We had heard several times about the Geiseltalsee, an opencast mining lake in southern Saxony-Anhalt, which is one of the largest artificial lakes in Europe. Now, finally, a visit to the lake should take place.
With almost 19 square kilometres, the Geiseltalsee is the largest artificial lake in Germany, making it one of the ten most water-rich lakes in Germany and the largest body of water in the central German lake district.
The weather forecast predicted relative rain for Saturday, because we wanted to use the visit to Geiseltalsee for a hike to Frankleben Castle, about 6.1 kilometres from our starting point.
We had chosen the Braunsbedra pier as the starting point for our exploration, which we also wanted to have a look at; also, because there is supposed to be a tourist information station there, which we wanted to visit right away.
To get straight to the point: A competent lady was able to provide us with complex information, so that we were really enthusiastic and would like our readers to benefit from it as well.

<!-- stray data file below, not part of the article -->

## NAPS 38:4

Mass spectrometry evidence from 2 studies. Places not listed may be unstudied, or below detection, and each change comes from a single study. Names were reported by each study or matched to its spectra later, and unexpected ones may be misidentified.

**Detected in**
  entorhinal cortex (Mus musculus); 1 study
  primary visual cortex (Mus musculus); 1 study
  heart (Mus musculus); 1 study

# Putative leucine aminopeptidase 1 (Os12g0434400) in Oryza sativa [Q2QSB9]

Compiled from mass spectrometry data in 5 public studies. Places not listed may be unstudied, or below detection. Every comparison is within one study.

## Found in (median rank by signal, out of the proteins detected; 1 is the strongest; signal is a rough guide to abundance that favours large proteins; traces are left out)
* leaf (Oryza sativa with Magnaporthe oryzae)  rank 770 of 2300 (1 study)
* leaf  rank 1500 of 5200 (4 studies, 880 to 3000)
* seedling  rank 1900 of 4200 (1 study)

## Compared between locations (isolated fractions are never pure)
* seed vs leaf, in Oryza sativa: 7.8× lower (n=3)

In addition to three 14-meter-high observation towers, numerous gastronomic and tourist facilities are under construction or in planning. The 15 m high Pauline observation tower has been on the outskirts of Stöbnitz, a district of the city of Mücheln above the Geiseltalrundweg, 1 km north of the marina there, since 2003. Unfortunately, the upper platform was closed for renovations at the time of our visit.
In the tourist information we heard for the first time about the 24-30 km long, z. T. paved bike path that circles the entire lake, sometimes even non-asphalted hiking trails run parallel.
The lake is also the starting point of the brine, coal and history cycle path to Lützen via Bad Dürrenberg, and the Dolmen, Goethe and Salzstraße cycle paths also lead past the lake.
We used the cycle path to get to Frankleben Castle with a stop at the central workshop Pfännerhall (a local cultural centre in the Geiseltal), where there is also a mobile home parking space.
Our path then led on a non-asphalted section (off the bike path) to Frankleben Castle, where we had a little snack with hot tea and bread, because the way back should also be exciting.
This time we chose the unpaved shore path, which also led us past the local diving school. Of course, there is also a lot to see underwater, because the water is incredibly clear and up to 80 meters deep.
Returning to the starting point, we were surprised to find the beach bar open as well. Even with live music in the form of a singing guitar player. What more do you want.
Please read as well: